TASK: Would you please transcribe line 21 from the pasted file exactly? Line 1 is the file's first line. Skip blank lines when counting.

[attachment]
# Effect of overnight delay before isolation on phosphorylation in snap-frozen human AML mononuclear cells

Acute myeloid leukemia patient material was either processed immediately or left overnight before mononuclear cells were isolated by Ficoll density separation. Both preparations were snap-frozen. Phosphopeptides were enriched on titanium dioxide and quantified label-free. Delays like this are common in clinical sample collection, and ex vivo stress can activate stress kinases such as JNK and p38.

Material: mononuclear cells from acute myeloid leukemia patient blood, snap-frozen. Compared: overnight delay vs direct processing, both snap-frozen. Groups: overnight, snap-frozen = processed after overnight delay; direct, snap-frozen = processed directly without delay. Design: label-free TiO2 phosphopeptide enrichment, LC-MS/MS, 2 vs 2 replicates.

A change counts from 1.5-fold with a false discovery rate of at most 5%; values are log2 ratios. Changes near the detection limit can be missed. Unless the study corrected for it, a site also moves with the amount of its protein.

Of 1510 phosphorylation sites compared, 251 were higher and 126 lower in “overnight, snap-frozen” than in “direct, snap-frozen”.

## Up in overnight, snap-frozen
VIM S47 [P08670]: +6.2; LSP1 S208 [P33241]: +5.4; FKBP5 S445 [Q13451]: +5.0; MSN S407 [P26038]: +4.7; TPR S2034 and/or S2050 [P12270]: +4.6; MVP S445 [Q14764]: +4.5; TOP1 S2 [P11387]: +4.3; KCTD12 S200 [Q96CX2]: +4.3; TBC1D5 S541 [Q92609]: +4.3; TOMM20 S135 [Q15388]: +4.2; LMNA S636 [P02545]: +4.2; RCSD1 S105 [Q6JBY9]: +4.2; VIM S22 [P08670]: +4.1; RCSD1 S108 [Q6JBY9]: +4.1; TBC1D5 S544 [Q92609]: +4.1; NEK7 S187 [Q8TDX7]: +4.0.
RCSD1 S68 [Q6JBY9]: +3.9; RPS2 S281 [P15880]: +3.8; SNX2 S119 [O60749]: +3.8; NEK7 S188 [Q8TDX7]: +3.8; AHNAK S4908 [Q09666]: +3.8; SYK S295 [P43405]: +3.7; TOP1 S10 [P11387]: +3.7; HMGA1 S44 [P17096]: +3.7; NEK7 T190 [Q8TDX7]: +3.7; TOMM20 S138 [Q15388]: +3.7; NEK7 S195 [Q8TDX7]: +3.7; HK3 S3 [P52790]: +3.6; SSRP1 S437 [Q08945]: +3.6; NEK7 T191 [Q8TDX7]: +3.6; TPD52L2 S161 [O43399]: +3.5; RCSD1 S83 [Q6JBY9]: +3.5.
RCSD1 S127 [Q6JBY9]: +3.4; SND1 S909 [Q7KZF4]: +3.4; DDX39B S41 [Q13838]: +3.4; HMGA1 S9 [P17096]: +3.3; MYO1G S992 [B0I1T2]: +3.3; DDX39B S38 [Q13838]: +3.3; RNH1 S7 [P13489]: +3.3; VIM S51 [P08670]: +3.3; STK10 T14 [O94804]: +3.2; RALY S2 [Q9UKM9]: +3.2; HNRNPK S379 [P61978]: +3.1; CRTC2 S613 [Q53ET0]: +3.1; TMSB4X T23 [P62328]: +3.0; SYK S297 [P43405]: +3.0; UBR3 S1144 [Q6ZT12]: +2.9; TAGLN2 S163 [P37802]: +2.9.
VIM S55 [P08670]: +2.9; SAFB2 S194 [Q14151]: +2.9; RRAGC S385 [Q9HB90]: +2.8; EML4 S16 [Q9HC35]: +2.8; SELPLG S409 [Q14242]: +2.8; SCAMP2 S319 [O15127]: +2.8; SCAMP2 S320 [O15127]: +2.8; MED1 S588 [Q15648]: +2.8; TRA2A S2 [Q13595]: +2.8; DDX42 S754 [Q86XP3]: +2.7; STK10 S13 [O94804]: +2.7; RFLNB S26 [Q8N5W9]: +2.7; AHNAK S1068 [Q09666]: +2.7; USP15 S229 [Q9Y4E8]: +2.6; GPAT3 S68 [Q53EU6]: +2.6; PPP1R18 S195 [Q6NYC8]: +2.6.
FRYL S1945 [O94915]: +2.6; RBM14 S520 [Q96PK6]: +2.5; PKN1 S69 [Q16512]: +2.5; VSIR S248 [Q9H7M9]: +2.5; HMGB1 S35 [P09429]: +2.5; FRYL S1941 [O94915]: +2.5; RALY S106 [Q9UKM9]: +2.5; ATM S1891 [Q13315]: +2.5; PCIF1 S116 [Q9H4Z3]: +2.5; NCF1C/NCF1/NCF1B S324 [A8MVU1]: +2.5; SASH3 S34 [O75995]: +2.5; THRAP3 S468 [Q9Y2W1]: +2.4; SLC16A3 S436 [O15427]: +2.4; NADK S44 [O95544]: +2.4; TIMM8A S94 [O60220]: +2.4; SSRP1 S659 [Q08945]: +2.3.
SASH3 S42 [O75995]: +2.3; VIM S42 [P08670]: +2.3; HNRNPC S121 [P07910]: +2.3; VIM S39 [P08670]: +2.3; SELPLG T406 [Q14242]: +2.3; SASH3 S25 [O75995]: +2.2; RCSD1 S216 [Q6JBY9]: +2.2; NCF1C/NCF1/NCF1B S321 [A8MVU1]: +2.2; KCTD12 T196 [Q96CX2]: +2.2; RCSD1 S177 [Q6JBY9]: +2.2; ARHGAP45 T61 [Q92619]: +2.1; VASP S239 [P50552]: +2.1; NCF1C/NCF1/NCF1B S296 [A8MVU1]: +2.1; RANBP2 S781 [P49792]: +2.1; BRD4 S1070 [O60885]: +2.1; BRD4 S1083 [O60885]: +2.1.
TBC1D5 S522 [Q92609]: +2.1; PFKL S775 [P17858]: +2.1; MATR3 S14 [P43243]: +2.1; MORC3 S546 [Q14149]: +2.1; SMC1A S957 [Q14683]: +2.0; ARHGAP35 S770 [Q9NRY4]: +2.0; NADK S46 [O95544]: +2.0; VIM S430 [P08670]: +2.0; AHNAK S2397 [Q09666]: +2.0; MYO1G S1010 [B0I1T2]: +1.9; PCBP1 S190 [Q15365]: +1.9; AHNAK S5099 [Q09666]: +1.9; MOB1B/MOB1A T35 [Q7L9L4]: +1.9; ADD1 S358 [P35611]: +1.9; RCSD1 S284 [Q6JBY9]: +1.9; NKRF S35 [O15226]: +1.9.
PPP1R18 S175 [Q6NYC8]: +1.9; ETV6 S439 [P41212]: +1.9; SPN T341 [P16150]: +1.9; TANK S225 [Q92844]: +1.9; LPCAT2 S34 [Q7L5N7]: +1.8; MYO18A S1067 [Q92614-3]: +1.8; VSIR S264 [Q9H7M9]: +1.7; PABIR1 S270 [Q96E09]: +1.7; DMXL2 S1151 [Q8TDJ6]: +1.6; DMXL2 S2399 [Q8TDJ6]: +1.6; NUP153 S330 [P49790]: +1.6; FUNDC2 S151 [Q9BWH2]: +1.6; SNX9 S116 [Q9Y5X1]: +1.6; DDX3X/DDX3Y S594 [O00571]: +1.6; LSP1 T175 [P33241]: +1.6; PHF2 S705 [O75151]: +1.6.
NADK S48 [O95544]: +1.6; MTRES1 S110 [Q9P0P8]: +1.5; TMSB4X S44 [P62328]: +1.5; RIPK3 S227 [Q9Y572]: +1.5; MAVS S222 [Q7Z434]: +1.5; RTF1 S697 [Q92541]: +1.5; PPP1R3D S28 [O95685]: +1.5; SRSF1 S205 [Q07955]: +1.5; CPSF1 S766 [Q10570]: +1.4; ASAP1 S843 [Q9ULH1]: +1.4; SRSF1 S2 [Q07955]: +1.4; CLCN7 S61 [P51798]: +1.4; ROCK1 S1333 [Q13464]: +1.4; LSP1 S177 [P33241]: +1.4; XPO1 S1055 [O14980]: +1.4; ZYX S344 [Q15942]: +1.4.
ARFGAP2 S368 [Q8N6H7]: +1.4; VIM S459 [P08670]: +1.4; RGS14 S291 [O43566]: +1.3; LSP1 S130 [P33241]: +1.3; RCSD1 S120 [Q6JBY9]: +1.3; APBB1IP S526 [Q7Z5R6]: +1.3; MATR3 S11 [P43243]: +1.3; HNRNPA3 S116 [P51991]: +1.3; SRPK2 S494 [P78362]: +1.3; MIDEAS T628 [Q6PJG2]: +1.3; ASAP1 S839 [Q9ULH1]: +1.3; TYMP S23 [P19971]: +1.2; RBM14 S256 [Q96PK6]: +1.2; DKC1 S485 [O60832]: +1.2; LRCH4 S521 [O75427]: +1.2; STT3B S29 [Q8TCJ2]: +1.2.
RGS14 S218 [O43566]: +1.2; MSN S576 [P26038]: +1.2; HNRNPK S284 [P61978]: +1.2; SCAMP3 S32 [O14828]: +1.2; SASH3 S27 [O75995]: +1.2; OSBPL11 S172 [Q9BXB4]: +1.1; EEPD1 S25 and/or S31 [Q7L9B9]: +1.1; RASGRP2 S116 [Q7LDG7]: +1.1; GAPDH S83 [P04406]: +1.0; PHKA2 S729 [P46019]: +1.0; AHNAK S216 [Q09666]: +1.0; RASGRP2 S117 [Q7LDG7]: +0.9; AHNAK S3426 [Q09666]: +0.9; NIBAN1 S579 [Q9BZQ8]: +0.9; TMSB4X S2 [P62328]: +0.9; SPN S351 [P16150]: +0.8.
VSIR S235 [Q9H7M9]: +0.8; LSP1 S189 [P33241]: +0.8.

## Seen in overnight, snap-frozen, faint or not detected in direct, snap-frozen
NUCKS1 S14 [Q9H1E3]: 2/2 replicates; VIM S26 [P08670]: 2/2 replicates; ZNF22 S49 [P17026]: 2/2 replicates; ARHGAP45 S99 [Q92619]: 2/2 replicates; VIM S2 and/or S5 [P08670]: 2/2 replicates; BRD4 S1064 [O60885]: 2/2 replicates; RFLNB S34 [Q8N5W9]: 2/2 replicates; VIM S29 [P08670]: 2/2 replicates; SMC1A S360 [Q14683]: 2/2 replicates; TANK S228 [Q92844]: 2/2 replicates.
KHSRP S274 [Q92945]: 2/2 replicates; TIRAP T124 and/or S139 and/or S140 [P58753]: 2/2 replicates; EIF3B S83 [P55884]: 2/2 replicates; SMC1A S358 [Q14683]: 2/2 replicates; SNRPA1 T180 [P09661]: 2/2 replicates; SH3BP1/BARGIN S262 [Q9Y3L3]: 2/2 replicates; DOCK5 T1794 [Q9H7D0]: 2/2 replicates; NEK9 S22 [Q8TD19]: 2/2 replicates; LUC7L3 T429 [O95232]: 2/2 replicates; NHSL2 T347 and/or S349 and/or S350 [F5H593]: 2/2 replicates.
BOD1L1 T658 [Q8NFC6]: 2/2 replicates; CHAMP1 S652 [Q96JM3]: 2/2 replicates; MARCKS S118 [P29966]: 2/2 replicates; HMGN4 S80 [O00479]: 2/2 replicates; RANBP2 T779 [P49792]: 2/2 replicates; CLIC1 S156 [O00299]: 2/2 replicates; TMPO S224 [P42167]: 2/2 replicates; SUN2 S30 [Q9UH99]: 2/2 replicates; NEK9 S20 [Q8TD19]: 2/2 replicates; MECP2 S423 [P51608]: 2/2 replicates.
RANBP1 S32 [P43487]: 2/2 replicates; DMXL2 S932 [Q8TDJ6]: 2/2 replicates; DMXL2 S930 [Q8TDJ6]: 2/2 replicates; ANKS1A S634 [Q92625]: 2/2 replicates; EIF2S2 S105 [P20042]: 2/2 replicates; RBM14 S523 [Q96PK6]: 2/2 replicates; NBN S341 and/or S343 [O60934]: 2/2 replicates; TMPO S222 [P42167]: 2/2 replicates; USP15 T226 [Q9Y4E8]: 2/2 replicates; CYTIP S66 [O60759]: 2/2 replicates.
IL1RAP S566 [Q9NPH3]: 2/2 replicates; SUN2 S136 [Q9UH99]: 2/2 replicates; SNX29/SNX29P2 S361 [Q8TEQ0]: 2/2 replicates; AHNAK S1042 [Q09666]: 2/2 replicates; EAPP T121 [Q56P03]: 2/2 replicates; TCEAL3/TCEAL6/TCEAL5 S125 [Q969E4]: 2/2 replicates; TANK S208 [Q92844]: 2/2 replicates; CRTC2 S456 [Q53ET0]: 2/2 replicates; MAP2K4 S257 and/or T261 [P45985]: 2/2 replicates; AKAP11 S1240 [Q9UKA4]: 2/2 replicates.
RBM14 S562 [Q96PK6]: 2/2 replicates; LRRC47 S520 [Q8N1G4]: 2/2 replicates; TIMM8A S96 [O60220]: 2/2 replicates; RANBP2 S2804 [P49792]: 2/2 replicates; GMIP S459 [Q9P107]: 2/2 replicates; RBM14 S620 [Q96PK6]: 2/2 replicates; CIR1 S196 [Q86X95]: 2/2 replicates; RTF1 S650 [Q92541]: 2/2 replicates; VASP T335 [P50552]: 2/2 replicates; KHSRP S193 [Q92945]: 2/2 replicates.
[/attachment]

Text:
KHSRP S274 [Q92945]: 2/2 replicates; TIRAP T124 and/or S139 and/or S140 [P58753]: 2/2 replicates; EIF3B S83 [P55884]: 2/2 replicates; SMC1A S358 [Q14683]: 2/2 replicates; SNRPA1 T180 [P09661]: 2/2 replicates; SH3BP1/BARGIN S262 [Q9Y3L3]: 2/2 replicates; DOCK5 T1794 [Q9H7D0]: 2/2 replicates; NEK9 S22 [Q8TD19]: 2/2 replicates; LUC7L3 T429 [O95232]: 2/2 replicates; NHSL2 T347 and/or S349 and/or S350 [F5H593]: 2/2 replicates.